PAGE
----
The Ultimate Guide To An Easy Baby Routine With A Unique Twist!

By  Paula McLaren - Norland Nurse NNEB RSH | Updated - 29 January 2021

So what is an easy baby routine and is it actually achievable? An easy baby routine is one that works for you and for your baby . It is the routine that feels right and one that suits your lifestyle and your family.

Getting your newborn into an easy baby routine does not need to be complicated. It may feel impossible in the early days but I believe it is achievable to establish a healthy and easy baby routine by following a few simple guidelines that I have found work for most babies.

You may ask if babies really need a schedule and my answer to that would definitely be yes! A good routine makes your baby feel safe and secure and allows you to have some semblance of control over your day. Having a baby is exhausting and can be more so if you can't get into some sort of routine that prevents you from feeling overwhelmed.

Ultimate Guide To An Easy Baby Routine

When should you start an e.A.S.Y baby routine

You can start implementing a routine for your baby whenever you feel is the right time to do so. Even at the beginning when you are demand feeding an easy baby routine just means following a certain order in which you can structure your day to make it feel more easy to cope with.

Sleep rhythms begin to develop in babies at around 6 weeks and most babies are capable of regular sleep schedule by 3- 6 months, however it is possible to nudge your baby into a good feeding and sleep schedule from very early on by helping him to sleep and eat on a schedule that fits in with your day and allows you to maximise your time and to ensure you get as much sleep as possible too.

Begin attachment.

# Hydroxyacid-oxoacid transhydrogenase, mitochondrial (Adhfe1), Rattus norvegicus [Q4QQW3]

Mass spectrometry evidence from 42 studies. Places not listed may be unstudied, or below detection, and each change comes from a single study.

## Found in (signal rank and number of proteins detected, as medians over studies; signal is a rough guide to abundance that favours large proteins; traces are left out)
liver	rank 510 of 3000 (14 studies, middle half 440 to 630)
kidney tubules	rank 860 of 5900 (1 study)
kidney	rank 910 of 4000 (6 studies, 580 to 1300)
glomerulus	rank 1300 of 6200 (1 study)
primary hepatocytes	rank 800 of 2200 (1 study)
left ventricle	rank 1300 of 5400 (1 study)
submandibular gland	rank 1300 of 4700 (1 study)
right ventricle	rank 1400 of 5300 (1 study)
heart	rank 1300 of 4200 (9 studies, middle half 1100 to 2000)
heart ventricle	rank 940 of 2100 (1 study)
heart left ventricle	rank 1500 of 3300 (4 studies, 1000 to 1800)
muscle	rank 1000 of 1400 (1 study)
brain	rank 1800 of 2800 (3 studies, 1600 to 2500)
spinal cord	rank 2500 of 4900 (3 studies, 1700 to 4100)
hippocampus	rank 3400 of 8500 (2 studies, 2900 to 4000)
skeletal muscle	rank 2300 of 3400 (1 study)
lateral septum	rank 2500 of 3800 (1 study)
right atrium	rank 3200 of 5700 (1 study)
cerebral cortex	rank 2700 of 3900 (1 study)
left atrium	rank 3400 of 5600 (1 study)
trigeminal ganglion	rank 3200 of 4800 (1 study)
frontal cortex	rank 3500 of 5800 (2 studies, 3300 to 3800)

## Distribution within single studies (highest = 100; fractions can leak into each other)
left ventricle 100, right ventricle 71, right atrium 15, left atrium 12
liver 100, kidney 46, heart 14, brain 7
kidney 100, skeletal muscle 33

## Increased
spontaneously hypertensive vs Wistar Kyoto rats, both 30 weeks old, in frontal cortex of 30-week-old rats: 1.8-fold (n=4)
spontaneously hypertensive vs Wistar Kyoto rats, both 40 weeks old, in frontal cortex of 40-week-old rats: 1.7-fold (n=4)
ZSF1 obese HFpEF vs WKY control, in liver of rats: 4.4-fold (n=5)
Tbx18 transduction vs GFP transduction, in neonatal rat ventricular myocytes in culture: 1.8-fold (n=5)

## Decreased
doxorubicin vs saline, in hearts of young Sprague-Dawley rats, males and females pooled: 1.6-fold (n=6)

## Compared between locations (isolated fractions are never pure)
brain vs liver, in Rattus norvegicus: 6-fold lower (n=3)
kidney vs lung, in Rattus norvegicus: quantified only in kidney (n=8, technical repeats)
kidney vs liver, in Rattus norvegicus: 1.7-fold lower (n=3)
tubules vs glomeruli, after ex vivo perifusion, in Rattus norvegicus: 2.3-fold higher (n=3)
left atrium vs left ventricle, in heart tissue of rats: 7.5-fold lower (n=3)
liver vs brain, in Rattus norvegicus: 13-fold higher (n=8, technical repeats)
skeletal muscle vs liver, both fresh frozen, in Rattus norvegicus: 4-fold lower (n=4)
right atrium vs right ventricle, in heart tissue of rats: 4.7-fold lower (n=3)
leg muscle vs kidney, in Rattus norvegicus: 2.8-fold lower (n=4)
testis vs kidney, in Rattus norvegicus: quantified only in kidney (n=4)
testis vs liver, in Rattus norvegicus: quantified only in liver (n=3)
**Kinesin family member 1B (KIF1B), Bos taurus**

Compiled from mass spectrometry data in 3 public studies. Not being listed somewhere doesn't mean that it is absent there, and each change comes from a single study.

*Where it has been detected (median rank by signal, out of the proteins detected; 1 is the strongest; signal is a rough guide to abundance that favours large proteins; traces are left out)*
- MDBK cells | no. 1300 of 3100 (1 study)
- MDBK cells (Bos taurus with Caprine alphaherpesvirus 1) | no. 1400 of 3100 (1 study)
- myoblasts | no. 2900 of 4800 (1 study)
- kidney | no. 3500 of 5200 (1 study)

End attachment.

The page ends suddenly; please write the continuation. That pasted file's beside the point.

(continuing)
Of course if you choose to demand feed and do not wish to craft a tighter routine that is fine and many mothers are happy to do this. Whatever your approach, it is important that you should focus on loving and caring for your baby and making sure they are getting all the food and sleep they need.

If you feel you would like to try and have a bit more control over your day and night then my suggestions on how to work towards an easy baby routine might be just what you are looking for.

E = Eat

A = Activity

S = Sleep

Y = You

What you need to know about babies & sleep

Day and Night Confusion

A lot of new babies (including my own son!) have day and night confusion where they appear to want to take their long sleep in the day time and wake more frequently during the night.

The first step is to teach your baby to sleep for less time during the day by not letting them sleep for more than 3 hours at a time. If this means that you have to wake your baby for a feed then do so. This will probably mean than your baby will be quite sleepy and may fall back to sleep after only a few minutes of feeding.